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Scott Jones says it straight

Scott Jones says it straight

The Editor,

First off let me say how much I love living in Chiang Mai and that I have found the Thai people to be gentle, kind, helpful, and generous. However, Scott is correct about traffic in Chiang Mai (his column of 26 Feb - Think Thai or Die).

I am a hardened veteran driver of the Los Angeles, California, U.S.A Freeway System; with 48 years driving experience (one speeding ticket, no accidents); others consider me to be a careful, safe and considerate driver. But, I must admit that I do not have the courage to drive an auto here in Chiang Mai. (Hard for any red-blooded American male to admit.) With the unpredictability of Thai and inculcated farang motorists and my own lack of “Thai Thinking” regarding motoring on Thai streets and highways, I am afraid that I would be in an accident and kill or injury some Thai lady (beautiful) or Thai man (young) who is weaving in and out of traffic on their motorcycle (without helmet); or a couple of tourists riding in a Sam-lor or Tuk Tuk; or the 75year old farang and his young Thai girl friend driving in his auto; or the twenty people riding in or “attached” to a Red bus; or the family of seven riding on a motorcycle. I now depend on my Thai friends; an unreliable auto taxi system (drivers don’t read maps); a red taxi service (but I do not wish to die with a group of strangers); or the smoky Tuk Tuk (hold on for your life), I am too proud (embarrassed) to wear a crash helmet on these voyages into the valley of death and destruction.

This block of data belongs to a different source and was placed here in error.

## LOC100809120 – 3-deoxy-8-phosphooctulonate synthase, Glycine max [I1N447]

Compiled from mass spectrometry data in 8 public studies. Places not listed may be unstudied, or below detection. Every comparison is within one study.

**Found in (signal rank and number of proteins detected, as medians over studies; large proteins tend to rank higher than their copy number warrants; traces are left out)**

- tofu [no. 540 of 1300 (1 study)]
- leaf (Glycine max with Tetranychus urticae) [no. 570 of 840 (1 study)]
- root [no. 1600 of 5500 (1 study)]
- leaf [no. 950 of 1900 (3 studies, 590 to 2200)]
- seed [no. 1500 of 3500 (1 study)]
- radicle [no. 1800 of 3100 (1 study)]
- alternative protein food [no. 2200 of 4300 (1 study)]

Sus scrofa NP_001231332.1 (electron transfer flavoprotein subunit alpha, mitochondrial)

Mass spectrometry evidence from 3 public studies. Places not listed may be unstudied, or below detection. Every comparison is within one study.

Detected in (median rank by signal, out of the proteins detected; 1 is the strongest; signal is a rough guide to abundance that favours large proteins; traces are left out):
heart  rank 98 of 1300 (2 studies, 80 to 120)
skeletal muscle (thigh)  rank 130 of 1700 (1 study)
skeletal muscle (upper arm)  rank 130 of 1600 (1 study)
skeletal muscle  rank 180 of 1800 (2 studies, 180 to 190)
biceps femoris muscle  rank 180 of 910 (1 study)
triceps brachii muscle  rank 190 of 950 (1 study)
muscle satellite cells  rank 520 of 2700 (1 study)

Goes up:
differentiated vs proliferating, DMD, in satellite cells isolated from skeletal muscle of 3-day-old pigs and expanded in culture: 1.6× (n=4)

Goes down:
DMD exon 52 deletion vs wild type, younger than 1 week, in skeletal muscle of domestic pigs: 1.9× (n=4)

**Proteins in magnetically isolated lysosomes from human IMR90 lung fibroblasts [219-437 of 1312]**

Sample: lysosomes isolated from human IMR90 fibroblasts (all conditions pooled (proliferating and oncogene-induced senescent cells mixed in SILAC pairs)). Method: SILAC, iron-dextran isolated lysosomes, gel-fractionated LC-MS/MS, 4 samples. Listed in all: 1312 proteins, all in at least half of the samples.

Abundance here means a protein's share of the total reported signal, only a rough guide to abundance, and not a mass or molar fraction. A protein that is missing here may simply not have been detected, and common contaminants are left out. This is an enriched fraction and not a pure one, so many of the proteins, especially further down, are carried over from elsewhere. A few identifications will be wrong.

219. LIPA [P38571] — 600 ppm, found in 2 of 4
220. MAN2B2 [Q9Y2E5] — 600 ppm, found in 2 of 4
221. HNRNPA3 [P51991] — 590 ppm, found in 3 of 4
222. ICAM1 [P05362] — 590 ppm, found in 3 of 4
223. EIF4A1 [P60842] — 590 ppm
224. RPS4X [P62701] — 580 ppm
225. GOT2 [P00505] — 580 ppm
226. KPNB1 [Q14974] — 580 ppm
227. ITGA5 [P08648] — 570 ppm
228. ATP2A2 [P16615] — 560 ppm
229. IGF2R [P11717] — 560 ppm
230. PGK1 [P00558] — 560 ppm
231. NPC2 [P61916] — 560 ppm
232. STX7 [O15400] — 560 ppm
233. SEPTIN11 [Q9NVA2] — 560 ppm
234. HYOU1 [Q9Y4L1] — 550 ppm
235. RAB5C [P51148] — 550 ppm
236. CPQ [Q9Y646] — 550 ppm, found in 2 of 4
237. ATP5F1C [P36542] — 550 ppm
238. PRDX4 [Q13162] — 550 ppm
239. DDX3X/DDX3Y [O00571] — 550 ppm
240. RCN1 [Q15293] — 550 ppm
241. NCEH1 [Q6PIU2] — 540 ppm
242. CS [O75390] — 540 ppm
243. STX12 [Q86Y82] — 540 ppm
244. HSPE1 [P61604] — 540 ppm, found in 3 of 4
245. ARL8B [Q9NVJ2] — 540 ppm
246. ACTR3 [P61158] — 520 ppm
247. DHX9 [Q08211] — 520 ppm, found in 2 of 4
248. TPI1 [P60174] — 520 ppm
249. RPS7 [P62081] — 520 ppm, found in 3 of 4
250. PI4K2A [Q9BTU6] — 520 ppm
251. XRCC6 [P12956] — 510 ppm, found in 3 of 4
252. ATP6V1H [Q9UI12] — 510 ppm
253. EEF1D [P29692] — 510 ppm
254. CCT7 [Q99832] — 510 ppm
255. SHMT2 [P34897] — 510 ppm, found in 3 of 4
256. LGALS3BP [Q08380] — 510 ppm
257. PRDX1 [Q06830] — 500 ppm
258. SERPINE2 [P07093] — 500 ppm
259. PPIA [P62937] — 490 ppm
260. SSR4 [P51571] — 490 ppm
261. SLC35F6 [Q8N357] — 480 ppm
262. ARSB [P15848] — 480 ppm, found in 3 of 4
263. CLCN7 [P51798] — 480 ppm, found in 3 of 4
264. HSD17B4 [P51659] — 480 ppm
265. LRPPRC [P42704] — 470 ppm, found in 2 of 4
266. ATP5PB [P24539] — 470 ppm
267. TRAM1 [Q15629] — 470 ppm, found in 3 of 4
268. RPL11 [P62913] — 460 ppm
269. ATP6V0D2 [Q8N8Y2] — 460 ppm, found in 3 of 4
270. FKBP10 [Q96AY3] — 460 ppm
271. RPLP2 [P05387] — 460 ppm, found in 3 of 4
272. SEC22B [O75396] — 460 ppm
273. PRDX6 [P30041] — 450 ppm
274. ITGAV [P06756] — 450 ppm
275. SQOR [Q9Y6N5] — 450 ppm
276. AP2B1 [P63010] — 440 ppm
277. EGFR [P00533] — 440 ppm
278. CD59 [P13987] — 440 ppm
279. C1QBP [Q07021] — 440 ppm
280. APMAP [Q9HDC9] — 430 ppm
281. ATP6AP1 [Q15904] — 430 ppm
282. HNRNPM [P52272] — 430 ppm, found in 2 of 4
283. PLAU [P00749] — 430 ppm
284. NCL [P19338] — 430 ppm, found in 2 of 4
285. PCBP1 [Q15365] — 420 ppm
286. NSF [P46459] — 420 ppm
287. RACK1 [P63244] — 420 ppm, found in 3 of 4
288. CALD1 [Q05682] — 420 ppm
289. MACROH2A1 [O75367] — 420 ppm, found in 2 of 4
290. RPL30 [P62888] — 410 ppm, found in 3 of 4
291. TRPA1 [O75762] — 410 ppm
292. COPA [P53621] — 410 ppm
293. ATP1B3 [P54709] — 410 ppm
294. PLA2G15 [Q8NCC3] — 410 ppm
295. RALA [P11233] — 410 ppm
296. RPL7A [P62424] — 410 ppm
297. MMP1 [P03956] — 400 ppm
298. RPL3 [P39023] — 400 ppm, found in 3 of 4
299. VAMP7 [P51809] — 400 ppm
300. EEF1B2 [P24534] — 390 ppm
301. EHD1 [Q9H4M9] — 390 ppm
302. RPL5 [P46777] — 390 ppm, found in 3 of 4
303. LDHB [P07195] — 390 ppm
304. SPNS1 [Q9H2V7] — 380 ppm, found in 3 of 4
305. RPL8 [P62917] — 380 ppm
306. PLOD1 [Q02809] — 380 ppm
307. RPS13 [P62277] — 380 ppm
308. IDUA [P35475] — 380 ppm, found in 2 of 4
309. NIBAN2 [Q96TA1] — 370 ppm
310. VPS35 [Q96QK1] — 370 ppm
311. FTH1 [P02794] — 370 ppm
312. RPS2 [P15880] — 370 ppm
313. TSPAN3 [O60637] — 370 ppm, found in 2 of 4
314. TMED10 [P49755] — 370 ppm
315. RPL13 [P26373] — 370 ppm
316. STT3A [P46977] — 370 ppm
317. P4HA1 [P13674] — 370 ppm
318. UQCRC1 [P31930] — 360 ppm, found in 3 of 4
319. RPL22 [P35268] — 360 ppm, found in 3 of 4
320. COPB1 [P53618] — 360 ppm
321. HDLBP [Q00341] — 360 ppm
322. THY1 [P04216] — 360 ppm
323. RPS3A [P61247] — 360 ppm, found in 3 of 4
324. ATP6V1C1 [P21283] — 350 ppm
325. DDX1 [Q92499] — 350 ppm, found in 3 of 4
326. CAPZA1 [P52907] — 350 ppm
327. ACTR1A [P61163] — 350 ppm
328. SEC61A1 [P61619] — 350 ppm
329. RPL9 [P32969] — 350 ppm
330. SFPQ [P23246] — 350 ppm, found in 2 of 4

I have looked in the “Vehicles For Sale” section of the Chiangmai Mail for an armored truck with a special “safety netting” bumper (to safely catch colliding motorcyclist). But my search has been in vain. In the meantime, I pray a lot and find myself calling on my holy savior while being transported in Chiang Mai.

I look forward to reading Scott’s column and his new book about traffic in Thailand when it is published. I hope that it will not be published posthumously (for either of us).

Dr. Carl (Not Yet Thai-Thinking-Man)